2003 Istanbul bombings (887 words) [view diff] no match in snippet view article find links to article
The 2003 Istanbul bombings were four truck bomb attacks carried out on November 15, 2003 and November 20, 2003, in Istanbul, Turkey, leaving 57 people
Clerico-nationalism (568 words) [view diff] no match in snippet view article find links to article
Clerico-nationalism was a right-wing ideology current in Quebec from the years after World War I unit the end of the 1950s, (from the premiership of Maurice
Peter Hartung (125 words) [view diff] no match in snippet view article find links to article
Peter Hartung (born c. 1959) is the director of the Holocaust denial organization Adelaide Institute having previously been a successful businessman and
Second Barons' War (2,272 words) [view diff] no match in snippet view article find links to article
The Second Barons' War (1264–1267) was a civil war in England between the forces of a number of barons led by Simon de Montfort against the royalist forces
Giuseppe Bottai (1,105 words) [view diff] no match in snippet view article find links to article
Giuseppe Bottai (3 September 1895 – 9 January 1959) was an Italian journalist, and member of the National Fascist Party of Benito Mussolini. Born in Rome
Aryan paragraph (508 words) [view diff] no match in snippet view article find links to article
An Aryan paragraph (German: Arierparagraph) was a clause in the statutes of an organization, corporation, or real estate deed that reserved membership
Lynching of Samuel Bierfield (1,023 words) [view diff] no match in snippet view article find links to article
Samuel A. Bierfield (? - August 15, 1868) is believed to be the first Jew lynched in the United States. Bierfield and his African-American clerk, Lawrence
Henry Ford (12,178 words) [view diff] exact match in snippet view article find links to article
partly, motivated by a business that was slumping as a result of his antisemitism, repelling potential buyers of Ford cars. Up until the apology, a considerable
1980 Antwerp attack (440 words) [view diff] no match in snippet view article find links to article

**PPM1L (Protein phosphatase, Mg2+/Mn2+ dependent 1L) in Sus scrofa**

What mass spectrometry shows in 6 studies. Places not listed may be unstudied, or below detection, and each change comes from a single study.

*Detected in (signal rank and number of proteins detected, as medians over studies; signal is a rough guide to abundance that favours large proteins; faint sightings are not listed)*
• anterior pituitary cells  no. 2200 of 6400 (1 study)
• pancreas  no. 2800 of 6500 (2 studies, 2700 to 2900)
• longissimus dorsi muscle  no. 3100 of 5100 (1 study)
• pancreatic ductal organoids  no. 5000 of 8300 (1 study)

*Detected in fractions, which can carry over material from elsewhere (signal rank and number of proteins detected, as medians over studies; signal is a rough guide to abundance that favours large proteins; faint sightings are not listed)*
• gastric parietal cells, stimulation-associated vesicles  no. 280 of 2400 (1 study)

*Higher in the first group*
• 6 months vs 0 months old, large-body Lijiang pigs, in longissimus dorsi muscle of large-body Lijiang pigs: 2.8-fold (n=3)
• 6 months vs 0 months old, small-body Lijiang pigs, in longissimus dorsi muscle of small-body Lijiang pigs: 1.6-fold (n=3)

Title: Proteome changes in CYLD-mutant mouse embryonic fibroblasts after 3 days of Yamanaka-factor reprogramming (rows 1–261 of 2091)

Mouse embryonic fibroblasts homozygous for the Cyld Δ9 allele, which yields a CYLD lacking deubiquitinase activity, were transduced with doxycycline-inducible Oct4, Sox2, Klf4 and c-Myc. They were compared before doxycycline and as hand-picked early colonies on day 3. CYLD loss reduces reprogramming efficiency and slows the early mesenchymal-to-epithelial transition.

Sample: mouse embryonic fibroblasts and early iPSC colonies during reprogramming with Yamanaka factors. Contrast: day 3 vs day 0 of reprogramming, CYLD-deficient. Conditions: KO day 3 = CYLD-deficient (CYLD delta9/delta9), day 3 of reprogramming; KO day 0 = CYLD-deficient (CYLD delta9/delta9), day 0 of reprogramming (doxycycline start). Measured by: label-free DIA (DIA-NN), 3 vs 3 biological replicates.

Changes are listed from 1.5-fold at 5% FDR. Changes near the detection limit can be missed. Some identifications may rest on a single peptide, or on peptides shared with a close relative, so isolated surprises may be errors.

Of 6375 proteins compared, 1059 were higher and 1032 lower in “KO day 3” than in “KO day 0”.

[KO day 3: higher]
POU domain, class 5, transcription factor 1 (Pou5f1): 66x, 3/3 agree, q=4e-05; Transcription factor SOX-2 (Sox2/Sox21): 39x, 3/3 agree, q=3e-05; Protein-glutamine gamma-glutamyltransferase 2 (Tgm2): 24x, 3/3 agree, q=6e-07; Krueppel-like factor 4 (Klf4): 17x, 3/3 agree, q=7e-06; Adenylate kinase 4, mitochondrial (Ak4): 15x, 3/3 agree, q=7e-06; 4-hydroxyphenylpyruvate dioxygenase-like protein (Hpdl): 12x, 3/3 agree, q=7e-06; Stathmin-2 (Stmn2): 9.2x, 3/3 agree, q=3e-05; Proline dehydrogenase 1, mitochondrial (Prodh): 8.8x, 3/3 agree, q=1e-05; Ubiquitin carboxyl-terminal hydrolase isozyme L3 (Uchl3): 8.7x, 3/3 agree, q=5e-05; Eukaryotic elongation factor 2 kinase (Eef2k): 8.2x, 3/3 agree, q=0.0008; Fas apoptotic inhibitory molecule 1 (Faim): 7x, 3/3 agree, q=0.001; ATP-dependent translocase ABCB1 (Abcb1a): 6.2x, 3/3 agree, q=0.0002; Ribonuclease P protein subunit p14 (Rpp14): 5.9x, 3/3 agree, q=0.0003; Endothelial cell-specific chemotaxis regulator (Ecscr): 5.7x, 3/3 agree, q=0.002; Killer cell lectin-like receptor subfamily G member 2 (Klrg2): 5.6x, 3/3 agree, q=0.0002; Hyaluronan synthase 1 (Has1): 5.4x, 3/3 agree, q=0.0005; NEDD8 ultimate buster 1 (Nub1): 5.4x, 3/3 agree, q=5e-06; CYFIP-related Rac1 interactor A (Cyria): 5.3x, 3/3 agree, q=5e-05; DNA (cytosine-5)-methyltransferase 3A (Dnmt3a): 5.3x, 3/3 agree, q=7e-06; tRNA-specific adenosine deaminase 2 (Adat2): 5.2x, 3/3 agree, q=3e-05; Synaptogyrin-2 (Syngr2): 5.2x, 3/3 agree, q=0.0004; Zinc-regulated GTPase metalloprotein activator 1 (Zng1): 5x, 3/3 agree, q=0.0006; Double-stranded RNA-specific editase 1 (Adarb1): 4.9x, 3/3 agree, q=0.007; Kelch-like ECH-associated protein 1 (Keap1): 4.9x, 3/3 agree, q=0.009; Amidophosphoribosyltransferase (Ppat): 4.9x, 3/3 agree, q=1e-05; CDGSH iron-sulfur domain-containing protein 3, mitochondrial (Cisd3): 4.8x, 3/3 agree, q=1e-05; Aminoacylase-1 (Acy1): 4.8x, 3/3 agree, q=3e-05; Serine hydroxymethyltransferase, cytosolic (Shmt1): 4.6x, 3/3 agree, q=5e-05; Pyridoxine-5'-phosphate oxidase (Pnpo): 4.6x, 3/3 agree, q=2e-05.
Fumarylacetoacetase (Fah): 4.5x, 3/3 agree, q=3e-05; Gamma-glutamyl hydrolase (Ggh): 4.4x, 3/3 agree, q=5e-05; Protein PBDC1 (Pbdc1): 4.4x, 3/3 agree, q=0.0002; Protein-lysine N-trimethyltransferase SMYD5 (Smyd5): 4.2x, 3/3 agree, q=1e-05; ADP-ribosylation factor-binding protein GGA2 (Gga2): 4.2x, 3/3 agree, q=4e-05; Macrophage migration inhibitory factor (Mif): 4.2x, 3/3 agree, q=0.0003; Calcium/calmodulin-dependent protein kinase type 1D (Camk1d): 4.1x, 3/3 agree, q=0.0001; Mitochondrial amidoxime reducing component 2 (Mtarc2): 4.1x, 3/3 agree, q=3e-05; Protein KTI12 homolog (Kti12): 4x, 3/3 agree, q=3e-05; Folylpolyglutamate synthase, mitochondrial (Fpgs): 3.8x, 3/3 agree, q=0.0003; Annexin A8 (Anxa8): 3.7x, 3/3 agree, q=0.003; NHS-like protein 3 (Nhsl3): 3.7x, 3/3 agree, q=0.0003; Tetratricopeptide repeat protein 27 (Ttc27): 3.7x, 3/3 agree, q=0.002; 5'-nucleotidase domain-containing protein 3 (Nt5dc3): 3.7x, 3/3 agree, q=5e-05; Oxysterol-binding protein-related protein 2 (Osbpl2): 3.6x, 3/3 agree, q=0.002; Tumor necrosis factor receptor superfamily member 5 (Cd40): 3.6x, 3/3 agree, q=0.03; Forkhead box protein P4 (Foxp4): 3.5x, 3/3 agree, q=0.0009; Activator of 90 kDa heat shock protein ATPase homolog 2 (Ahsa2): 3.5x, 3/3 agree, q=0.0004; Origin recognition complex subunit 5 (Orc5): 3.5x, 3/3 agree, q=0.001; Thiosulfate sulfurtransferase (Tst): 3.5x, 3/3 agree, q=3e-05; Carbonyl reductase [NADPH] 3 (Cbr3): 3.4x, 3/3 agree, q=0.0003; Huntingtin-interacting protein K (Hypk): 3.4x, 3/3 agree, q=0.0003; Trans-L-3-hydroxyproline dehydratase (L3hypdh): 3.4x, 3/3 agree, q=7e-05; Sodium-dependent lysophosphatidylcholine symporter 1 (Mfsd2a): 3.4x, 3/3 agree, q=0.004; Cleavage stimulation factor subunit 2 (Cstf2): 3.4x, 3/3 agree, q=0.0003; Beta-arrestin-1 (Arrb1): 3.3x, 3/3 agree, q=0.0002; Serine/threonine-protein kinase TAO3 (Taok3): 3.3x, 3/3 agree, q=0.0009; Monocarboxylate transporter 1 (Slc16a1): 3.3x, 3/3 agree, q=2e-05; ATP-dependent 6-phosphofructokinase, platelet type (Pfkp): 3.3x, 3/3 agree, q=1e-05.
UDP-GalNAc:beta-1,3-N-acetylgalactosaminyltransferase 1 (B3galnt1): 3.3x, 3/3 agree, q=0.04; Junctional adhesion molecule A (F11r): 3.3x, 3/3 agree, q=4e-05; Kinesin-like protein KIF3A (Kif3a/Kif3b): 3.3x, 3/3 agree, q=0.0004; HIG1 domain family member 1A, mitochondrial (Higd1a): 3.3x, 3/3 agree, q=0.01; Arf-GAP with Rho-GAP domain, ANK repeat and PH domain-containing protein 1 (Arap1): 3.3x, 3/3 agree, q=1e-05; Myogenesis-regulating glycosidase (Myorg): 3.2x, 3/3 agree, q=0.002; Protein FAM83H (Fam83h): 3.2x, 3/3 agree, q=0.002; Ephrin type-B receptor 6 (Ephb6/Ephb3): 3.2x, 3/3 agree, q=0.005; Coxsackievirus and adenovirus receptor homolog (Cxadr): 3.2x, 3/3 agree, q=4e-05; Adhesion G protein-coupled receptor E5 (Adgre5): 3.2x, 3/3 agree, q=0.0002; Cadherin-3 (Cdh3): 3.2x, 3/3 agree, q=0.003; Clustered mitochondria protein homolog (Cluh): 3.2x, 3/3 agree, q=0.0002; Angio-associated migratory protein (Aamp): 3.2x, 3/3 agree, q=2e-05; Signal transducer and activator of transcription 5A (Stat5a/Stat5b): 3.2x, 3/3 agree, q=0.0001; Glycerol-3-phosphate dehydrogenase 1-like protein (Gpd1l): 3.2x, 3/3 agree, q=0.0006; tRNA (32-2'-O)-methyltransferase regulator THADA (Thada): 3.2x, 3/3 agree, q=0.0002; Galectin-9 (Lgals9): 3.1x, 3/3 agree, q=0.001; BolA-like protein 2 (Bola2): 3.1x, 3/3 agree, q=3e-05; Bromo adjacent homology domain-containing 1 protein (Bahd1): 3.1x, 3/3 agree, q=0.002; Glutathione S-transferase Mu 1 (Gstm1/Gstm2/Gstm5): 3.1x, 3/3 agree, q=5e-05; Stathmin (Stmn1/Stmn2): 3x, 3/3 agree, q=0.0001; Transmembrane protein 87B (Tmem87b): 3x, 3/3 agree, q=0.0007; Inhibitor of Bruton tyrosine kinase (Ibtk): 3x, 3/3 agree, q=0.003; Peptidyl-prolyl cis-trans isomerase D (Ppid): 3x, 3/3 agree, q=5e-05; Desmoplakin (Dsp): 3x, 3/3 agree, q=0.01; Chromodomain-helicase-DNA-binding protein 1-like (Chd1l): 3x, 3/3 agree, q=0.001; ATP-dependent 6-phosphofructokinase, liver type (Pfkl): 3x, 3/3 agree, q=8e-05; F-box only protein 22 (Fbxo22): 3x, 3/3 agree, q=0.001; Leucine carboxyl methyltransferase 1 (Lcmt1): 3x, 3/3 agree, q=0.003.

On 27 July 1980, Said Al Nasr, a Syria-born Palestinian, used grenades to attack a group of 40 Jewish children waiting with their families for a bus to
The Merchant of Venice (2004 film) (659 words) [view diff] exact match in snippet view article
Syndicate of Film Journalists. Reception to the film's treatment of antisemitism was mixed, with some critics praising Radford's contextualizing choices
The Slingshot (film) (514 words) [view diff] no match in snippet view article
The Slingshot (Swedish: Kådisbellan) is a Swedish drama film which was released to cinemas in Sweden on 24 September 1993, starring Jesper Salén, Stellan
Amnon Rubinstein (870 words) [view diff] no match in snippet view article find links to article
Amnon Rubinstein (Hebrew: אמנון רובינשטיין, born 5 September 1931) is an Israeli legal scholar, politician, and columnist. A member of the Knesset between
1949 Menarsha synagogue attack (491 words) [view diff] no match in snippet view article find links to article
The Menarsha synagogue attack took place on August 5, 1949, in the Jewish quarter of Damascus, Syria. The grenade attack claimed 12 lives. The security
Muslim Public Affairs Committee UK (1,347 words) [view diff] exact match in snippet view article find links to article
After Lorna Fitzsimons's defeat, in 2006, the CST accused MPACUK of antisemitism. An All-Party Parliamentary Inquiry into anti-semitism observed that
Parade (musical) (2,623 words) [view diff] no match in snippet view article
Parade is a musical with a book by Alfred Uhry and music and lyrics by Jason Robert Brown. The musical premiered on Broadway in December 1998 and won Tony
Otto Weininger (2,326 words) [view diff] exact match in snippet view article find links to article
become actual in the most conspicuous fashion only amongst the Jews. Antisemitism itself will confirm my point of view. ...Thus the fact is explained that
Peter Longerich (526 words) [view diff] no match in snippet view article find links to article
Peter Longerich (born 1955 in Krefeld) is a German professor of history. He is regarded by fellow historians, including Ian Kershaw, Richard Evans, Timothy
1465 Moroccan revolt (341 words) [view diff] no match in snippet view article find links to article
The 1465 Moroccan revolt refers to a popular revolt by local Sharifs in Fes who overthrew the last Marinid sultan. The revolt marked the end of a 215-year